What to Know
- Fare evasion is so rampant that it has cost the MTA millions in revenue, according to data revealed Monday by the transportation agency
- The MTA said fare evasion cost them $215 million in 2018, with $119 million lost from bus system and $96 million stemming from subways
- These figures mean that more than 1 in 5 MTA passenger evades paying their fare
Fare evasion is so rampant that it has cost the MTA millions in revenue, according to data revealed Monday by the transportation agency.
MTA Board Member Charles Moerdler said the cash-strapped system has lost millions of dollars to people intentionally beating the fare.
“They are thieves. They are lawbreakers,” Moerdler said.
The MTA said fare evasion cost the agency $215 million in 2018, with $119 million lost from the bus system and $96 million stemming from subway fare beating. In other words, 3.2 percent of subway passengers evade their fare, while 20.4 percent of bus riders forego paying for their rides. This means that more than 1 in 5 bus passengers do not pay.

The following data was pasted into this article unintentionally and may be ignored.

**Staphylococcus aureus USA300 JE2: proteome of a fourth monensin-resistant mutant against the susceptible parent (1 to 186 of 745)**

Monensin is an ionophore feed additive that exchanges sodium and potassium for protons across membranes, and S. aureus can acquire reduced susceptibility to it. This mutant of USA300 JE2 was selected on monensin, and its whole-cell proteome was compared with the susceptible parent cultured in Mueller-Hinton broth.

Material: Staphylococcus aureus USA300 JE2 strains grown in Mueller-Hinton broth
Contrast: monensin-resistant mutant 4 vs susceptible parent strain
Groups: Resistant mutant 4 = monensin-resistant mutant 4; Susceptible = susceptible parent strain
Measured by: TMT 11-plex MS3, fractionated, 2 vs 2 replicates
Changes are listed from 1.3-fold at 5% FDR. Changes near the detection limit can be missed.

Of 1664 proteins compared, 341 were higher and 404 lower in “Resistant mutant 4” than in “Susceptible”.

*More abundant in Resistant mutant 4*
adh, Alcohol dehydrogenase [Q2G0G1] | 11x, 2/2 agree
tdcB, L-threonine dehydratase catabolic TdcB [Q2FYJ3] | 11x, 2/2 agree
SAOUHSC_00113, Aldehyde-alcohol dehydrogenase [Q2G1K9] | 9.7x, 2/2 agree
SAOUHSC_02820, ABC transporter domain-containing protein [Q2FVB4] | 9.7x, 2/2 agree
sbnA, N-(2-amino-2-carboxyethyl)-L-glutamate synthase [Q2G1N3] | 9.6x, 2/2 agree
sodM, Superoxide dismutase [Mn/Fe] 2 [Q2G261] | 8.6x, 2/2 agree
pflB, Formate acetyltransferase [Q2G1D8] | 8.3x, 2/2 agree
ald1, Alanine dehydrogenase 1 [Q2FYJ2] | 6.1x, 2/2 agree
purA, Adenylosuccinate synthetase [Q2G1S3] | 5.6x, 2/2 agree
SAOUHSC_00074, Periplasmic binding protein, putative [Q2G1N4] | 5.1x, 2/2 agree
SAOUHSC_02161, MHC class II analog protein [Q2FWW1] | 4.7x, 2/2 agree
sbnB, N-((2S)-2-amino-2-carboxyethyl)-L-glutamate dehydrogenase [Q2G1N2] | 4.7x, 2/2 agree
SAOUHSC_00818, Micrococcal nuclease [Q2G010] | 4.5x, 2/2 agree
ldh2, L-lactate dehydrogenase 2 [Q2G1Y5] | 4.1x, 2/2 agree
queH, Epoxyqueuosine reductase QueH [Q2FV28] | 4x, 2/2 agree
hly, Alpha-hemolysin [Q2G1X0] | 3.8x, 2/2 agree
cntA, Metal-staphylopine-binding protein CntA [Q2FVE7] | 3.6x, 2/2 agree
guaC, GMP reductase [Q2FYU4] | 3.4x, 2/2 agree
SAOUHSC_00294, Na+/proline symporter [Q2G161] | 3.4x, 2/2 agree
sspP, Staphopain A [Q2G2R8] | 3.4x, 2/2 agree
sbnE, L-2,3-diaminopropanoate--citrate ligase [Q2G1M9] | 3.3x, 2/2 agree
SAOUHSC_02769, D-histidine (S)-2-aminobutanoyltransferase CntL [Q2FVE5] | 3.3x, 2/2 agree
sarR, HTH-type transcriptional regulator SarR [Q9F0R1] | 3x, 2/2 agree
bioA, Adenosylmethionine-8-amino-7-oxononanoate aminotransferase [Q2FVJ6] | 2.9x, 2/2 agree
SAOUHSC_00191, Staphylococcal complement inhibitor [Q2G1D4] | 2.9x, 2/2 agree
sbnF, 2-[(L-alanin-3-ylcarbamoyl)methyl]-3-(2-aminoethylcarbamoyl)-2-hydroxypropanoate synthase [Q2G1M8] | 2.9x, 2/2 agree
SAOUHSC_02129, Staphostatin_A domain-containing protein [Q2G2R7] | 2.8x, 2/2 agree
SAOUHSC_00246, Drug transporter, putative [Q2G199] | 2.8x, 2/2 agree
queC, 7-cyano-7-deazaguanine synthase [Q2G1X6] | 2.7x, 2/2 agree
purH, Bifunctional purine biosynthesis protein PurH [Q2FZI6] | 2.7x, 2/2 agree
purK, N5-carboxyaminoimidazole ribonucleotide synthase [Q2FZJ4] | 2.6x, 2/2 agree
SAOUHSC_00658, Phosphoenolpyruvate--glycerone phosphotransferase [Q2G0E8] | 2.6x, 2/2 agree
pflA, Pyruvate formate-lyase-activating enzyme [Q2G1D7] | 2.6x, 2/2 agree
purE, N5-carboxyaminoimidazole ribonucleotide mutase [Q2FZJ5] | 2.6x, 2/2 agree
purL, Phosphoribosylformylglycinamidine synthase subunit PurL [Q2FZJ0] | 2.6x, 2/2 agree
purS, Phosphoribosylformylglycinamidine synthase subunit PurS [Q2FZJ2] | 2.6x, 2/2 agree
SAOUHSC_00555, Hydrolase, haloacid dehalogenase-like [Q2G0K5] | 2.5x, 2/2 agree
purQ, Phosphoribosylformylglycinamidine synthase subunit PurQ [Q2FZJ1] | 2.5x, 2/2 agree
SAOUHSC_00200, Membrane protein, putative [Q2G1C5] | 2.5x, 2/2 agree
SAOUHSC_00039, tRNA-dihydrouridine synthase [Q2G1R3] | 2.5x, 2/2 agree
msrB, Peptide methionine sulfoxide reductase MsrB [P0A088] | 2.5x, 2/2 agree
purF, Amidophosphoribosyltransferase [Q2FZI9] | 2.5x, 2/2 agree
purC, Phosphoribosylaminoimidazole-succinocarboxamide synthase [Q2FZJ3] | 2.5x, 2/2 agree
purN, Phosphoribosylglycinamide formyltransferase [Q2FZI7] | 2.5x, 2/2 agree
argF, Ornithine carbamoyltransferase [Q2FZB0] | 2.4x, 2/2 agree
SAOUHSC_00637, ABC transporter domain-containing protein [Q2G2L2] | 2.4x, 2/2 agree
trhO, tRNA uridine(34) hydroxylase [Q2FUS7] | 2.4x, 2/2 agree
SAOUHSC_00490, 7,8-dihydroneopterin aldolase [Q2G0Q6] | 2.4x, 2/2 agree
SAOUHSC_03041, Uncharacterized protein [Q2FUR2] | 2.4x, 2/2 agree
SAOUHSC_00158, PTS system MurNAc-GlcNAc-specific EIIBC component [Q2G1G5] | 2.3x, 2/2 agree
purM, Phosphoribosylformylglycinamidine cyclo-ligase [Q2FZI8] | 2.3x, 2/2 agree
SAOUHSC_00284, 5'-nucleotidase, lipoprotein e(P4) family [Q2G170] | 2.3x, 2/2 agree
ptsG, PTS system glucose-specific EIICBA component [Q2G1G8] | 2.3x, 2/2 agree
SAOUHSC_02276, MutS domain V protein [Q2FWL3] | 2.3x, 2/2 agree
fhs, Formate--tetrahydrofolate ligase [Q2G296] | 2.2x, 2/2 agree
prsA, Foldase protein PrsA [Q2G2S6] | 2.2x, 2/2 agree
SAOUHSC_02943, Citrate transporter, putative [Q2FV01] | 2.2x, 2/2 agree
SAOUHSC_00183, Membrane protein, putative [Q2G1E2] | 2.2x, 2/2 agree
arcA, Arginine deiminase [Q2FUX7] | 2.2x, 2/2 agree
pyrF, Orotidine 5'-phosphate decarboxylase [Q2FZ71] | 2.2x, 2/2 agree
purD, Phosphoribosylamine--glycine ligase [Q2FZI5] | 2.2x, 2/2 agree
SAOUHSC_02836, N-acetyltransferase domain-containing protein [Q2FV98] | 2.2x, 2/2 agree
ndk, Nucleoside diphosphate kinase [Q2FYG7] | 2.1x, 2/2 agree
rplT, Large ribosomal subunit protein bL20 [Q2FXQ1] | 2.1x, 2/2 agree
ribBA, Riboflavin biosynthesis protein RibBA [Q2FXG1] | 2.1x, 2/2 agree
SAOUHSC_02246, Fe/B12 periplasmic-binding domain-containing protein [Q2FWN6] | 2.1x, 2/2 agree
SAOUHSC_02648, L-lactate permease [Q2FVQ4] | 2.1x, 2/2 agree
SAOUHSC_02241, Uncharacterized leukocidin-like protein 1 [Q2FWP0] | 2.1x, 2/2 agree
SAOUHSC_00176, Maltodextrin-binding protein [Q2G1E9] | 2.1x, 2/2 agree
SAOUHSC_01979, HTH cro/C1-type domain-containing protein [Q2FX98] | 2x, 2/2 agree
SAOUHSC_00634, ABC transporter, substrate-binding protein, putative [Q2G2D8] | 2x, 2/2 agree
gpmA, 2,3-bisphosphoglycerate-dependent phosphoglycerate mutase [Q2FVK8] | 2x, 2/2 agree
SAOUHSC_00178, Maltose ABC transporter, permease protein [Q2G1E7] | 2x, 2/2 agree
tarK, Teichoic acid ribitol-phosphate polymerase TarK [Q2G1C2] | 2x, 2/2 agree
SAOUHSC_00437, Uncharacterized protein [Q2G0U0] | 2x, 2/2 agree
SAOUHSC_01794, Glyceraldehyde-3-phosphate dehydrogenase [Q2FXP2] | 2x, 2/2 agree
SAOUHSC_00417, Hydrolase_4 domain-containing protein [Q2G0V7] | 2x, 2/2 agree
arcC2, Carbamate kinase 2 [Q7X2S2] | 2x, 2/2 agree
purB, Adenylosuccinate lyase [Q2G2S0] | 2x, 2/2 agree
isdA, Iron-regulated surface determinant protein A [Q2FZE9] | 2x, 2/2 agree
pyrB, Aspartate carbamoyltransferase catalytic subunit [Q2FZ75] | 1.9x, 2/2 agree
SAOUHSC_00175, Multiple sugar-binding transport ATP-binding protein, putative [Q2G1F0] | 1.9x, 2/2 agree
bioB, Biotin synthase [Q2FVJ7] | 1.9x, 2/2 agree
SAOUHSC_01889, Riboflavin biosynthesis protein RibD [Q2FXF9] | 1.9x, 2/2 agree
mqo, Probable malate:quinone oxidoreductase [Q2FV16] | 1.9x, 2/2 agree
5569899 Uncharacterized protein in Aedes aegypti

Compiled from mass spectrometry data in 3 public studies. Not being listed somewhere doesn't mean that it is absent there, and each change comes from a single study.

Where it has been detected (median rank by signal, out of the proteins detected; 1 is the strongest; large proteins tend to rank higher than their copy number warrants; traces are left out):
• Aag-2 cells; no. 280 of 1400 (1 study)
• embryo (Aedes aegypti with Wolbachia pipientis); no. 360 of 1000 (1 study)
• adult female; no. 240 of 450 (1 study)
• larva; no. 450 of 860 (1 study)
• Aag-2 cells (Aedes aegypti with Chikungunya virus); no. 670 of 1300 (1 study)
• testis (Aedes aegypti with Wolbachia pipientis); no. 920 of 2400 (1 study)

But many commuters have tremendous empathy for those who can’t afford to pay - yet still must cope with poor service.
“Everybody don’t have money to pay. If you can get on the bus — get on the bus,” commuter Michelle Simmons said.
Passenger DaQuan Gill told NBC 4 New York he sees fare beaters constantly.
“I see it all the time,” Gill said. He added: “Sometimes people took the bus to the wrong stop. They don’t have the money.”
But some riders say it’s the ever-rising price of the ride of $2.75 per swipe that has become punishing for too many.
“I can afford to take the bus," bus passenger Megan Pearson said. "I attempt to not judge people are doing the things they are.”
Transit President Andy Byford called for more cops on buses Monday to combat fare evasion.
MTA drivers have said on some routes it’s too dangerous for them to try and ask a fare beater to pay. Some paying customers tell NBC 4 New York they mind their own business.
“I don’t bother with it," bus rider Diane Smith said. "I pay my fare and that’s it.”